So you have been thinking about wanting to be a competitive fighter… in Muay Thai, MMA, UFC…
To begin with I have to say that I wouldn’t wish the “fighter lifestyle” on most people. What many do not understand is that the road to being a competitive kickboxer is not just long. It is not just difficult. It is also riddled with the inevitable potholes of confusion, self-doubt, and disappointment.
I wouldn’t recommend you approach your coach about being a fighter unless you have been training with the fight team for quite a while. And even then someone usually approaches you when you are ready. But the people who approach me about wanting to take a fight typically have a strong work ethic. They also tend to have a high expectation of themselves. Their drive to win usually takes them to the higher ability levels of the PHAS3 Muay Thai community. Those things however are not the only things I look for in a competitor.
I know they imagine themselves going through a great fight camp, winning against a great opponent, receiving praise from their team and loved ones, and then repeating that process until they get that belt around their waist. They expect that classic “Rocky” movie montage of inspiration and success.
But here is the thing: the main ingredient of disappointment is expectation. You will get hurt during that fight camp. You will have fights drop out at the last minute. You will doubt your abilities and at times even doubt your coach. And at some point you will lose. Even if they say they understand these things might happen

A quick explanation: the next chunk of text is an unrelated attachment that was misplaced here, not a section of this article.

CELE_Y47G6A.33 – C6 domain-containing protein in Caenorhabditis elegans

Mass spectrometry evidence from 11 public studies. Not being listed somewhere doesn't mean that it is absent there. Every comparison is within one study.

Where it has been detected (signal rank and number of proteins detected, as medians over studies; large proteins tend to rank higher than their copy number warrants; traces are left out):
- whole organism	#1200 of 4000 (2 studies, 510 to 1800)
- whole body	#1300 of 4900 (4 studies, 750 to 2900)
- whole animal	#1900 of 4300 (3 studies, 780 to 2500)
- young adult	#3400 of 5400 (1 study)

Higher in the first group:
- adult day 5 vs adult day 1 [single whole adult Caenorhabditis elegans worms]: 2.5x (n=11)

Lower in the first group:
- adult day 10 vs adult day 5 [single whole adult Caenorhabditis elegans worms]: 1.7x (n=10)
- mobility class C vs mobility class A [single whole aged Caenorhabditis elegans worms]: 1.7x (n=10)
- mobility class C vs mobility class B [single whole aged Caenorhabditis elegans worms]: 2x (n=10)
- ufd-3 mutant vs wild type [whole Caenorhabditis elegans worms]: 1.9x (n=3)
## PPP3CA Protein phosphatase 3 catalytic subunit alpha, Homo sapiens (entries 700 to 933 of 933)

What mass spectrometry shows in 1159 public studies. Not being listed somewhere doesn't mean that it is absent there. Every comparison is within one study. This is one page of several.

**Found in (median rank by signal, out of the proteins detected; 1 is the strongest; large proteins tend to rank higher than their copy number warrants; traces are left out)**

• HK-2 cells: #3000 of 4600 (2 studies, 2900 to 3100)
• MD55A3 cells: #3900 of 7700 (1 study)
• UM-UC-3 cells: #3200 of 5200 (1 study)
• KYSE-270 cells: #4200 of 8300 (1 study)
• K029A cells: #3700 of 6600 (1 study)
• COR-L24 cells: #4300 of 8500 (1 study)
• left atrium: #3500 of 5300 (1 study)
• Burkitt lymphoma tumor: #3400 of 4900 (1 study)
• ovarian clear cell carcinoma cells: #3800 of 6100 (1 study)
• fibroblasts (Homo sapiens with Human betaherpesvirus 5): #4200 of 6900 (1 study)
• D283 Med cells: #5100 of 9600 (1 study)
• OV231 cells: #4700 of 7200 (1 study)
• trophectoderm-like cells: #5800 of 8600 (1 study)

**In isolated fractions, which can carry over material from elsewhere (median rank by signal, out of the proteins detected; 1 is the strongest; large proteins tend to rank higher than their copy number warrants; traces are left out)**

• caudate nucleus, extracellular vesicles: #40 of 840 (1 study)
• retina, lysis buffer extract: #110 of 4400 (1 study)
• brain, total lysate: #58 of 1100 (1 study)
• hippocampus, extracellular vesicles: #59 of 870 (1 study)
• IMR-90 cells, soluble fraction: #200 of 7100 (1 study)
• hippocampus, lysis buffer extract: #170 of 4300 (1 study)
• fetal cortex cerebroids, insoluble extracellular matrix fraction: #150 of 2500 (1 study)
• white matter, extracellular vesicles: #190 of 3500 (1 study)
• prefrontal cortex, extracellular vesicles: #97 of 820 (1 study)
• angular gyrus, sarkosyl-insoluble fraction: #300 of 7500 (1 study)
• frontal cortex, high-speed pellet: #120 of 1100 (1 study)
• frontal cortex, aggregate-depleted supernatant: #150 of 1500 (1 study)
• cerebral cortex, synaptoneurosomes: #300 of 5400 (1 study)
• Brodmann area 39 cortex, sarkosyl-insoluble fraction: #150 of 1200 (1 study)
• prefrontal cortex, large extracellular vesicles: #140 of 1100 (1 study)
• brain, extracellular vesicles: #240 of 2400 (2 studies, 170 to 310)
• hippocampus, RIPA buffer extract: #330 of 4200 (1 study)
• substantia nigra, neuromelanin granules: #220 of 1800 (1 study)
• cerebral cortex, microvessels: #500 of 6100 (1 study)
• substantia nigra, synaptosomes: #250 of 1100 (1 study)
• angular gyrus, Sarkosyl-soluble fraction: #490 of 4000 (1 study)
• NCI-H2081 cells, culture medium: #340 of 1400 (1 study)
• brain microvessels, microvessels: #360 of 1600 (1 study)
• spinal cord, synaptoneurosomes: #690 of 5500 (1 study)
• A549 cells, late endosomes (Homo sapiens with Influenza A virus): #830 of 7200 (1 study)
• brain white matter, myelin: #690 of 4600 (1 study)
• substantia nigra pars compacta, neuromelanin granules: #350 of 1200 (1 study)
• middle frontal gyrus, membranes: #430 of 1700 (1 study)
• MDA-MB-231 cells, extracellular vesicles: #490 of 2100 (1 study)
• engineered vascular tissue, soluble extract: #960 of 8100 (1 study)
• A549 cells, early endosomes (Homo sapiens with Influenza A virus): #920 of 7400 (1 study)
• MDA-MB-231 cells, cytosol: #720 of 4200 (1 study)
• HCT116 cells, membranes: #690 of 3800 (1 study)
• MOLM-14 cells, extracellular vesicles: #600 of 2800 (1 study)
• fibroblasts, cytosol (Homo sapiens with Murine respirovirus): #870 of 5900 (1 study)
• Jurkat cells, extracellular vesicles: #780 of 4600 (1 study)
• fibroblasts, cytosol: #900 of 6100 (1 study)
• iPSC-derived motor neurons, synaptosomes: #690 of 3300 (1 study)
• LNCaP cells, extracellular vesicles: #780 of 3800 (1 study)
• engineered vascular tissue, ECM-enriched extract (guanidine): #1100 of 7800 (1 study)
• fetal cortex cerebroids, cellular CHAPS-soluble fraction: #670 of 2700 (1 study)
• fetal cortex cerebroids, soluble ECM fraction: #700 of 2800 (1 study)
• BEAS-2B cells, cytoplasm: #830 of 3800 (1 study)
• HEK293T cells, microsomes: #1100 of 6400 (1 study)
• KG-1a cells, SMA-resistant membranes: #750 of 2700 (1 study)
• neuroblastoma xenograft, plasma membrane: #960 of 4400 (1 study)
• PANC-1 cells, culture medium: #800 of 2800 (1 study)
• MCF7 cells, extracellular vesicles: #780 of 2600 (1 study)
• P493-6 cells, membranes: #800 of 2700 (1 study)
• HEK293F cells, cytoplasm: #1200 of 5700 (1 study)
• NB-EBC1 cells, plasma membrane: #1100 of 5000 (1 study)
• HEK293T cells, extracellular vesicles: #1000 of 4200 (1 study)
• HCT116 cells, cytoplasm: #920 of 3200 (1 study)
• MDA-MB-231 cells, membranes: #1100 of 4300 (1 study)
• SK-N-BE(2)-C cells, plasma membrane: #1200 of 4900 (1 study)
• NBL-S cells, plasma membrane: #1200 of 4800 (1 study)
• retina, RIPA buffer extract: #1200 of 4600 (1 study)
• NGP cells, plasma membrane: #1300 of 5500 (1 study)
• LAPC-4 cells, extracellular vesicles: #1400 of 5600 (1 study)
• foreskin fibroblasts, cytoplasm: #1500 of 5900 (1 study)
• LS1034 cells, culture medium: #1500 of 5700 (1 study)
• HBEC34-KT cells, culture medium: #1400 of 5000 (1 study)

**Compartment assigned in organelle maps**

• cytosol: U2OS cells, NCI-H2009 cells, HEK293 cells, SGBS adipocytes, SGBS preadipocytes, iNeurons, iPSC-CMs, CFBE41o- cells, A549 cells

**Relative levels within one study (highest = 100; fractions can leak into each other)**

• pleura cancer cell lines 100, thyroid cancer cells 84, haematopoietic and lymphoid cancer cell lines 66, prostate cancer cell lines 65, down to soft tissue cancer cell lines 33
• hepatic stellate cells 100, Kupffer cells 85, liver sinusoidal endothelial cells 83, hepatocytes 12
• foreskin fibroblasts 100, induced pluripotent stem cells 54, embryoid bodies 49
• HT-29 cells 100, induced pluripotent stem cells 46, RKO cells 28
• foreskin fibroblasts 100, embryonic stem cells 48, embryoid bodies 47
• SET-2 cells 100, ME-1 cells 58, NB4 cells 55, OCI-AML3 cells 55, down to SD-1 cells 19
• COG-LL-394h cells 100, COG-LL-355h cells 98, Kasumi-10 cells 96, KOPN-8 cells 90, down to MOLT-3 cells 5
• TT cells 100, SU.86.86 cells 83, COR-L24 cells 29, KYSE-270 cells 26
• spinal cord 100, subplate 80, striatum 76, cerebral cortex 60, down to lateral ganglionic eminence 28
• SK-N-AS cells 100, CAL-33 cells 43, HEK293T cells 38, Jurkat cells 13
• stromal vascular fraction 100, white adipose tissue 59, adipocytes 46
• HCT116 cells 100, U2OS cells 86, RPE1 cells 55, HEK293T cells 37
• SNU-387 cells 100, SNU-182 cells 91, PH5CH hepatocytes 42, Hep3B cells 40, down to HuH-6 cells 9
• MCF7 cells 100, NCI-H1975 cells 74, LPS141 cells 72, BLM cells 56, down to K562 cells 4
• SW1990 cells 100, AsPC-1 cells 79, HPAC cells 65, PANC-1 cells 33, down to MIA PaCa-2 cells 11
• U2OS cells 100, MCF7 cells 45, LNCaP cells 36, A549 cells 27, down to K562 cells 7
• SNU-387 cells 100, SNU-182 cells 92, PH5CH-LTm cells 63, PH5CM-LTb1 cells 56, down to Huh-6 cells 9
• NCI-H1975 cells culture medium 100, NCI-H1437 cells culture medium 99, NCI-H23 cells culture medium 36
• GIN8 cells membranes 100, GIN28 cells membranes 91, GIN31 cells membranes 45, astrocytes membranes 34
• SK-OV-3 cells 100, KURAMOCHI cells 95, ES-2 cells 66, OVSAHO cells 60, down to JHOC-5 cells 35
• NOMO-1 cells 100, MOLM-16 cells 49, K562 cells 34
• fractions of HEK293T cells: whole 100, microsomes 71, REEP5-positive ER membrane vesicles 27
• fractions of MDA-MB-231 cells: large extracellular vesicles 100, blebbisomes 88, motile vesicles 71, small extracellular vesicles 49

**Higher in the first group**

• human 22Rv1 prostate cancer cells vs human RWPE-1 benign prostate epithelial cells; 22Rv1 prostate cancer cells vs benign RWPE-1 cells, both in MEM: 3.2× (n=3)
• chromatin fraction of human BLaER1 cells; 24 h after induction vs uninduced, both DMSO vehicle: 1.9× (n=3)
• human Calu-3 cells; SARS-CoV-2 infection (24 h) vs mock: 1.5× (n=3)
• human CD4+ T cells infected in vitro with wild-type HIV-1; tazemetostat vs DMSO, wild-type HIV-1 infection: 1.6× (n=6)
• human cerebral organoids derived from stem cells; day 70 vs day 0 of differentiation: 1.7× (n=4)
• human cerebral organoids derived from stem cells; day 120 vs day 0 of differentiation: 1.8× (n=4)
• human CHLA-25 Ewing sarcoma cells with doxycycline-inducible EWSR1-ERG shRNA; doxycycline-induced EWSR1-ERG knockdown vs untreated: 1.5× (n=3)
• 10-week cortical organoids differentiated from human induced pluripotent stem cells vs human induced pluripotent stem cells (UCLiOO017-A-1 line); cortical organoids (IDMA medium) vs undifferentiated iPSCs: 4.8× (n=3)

they usually don’t expect them to. I have seen it too many times to count. I take a fighter through the process and when they hit that wall of disappointment they falter, and then they drop out.
So when a student tells me “I want to be a fighter,” my response isn’t “Will you work hard? Are you strong? Can you endure discomfort? Do you have a drive to win?” These things are almost always true. What I do ask is ”WHY?” Why do you want to be a fighter? What are you hoping for as a fighter? If you are hoping to test your limitations, and see how you handle disappointment. If you are looking to face your demons regardless of how scary they are. If want to know that whether you win or lose you can be a better version of yourself…then just maybe my response will be “OK. Lets do this.”
Ben Brown is the founder and Head Coach at PHAS3 Martial Arts, a Muay Thai focused martial arts school in Santa Rosa, California. PHAS3 offers a family atmosphere that welcomes students of all skill levels from beginners to the most competitive fighters. PHAS3 is a Woodenman Certified Muay Thai training school.